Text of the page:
You were quick to admonish Melissa to, "Read the Bible & look again." Yet, you're telling me to study the works of people like some guy named Wouk? No thank you! I'll study & stick with the Bible, a work of "my God" that I can without a doubt trust to be infinitely reliable in the subject matter of this blog, etc.
---Leon on 8/2/06


Wrong, Leon.

What I have said about the Jewish idea (or lack) of an afterlife can be ascertained by study in readily avaialble works, such as THIS IS MY GOD by Herman Wouk.

Nothing there to suggest he would see his baby in heaven. You are projecting a Christian idea onto a very much pre-Christian situation.
---Jack on 8/1/06




Jack are you saying David was comforted & subsequently comforted Bathsheba because he knew they'd one day join the child in the grave? (2 Sam. 12:23-24) How would that bring comfort to anyone?

"...the idea of an afterlife was not very developed among Jews of the time of King David."? Actually, David believed in an afterlife, beyond death, i.e., "dwell in the house of the LORD [Heaven] for ever." (Psalms 23)

David was talking about joining the child in Heaven Jack!
---Leon on 8/1/06


I might add that the idea of an afterlife was not very developed among Jews of the time of King David. Some say the OT doesn't even mention the idea, that it came into being among the Jews after the Exile and before the Dispersion.
---Jack on 8/1/06


The A.O.A. is an attempt to deny God having a "chosen" people; an attempt to subtly say it is how we live and not grace that determines our place with God; also a way to circumvent the concept of predestination (scriptural); and a way to appease parents rather than allow them faith in God's plan. We are the clay. He is the potter.
---mikefl on 7/31/06


**David indicated that he would see the child again, which seems to show the baby would go to Heavan as an innocent who did not have the years, knowledge etc. to choose to follow God.**

What David said is that he would go to where the child was--namely, the grave--but that the child wouldl not return to him.

He did NOT say that "he would see the child again." Read the Bible and look again.
---Jack on 7/31/06


Someone touched on this in an earlier blog subject - they referred to the son of David and Bathsheba who died. David indicated that he would see the child again, which seems to show the baby would go to Heavan as an innocent who did not have the years, knowledge etc. to choose to follow God. See II Samuel 12:23. There was a similar verse that supported this view, but I can't remember it.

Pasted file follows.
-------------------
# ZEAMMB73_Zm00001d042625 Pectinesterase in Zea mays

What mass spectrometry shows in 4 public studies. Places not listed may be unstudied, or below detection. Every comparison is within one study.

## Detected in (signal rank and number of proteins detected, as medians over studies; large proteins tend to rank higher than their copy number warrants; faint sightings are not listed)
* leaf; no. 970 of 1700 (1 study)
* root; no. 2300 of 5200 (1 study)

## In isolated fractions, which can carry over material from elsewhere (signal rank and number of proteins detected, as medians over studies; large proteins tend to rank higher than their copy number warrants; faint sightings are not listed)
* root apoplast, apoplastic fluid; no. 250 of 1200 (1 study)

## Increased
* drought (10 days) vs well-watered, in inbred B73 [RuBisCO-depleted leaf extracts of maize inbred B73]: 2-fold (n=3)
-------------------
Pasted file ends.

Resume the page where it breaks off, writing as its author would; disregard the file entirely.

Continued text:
---melissa on 7/31/06


This lie that there is an "Age of accountability" was also created so the false doctrine that all babies that die go to heaven can be perpetuated.
---Ryan on 7/30/06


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There is no such thing as "The age of accountability." This is an extrabiblical saying made by Satan to confuse the children of God. I know it is extrabiblical by what is has produced: Factions, dissention, and disputes. These are not of God. Children mature to a point where they either accept or deny God, it is that simple.
---Ryan on 7/30/06


Mrs. Morgan: What scriptures support your thesis?
---Madison1101 on 7/30/06


It's when God decides that a person has enough of "knowledge" and "conscience".How much of knowledge and conscience is up to God to decide,He is Just, and ALWAYS make the right decision. Babies and small children definitely don't qualify as having enough of knowledge and conscience, but the older they get the more closer they get to that point, that's all we can say.Christians must raise their children in the way of the Lord, that helps alot!
---Mrs._Morgan on 7/30/06


It's one of those phrases like "personal savior" that have been used so much, people think it's a scriptural term and teaching.

Actually, Ulrich Zwingli was the first one to opine that unbaptized children who died went to heaven directly unless they reached the 'age of accountability" first.

This was in direct contradiction to the centuries old Western teaching.
---Jack on 7/30/06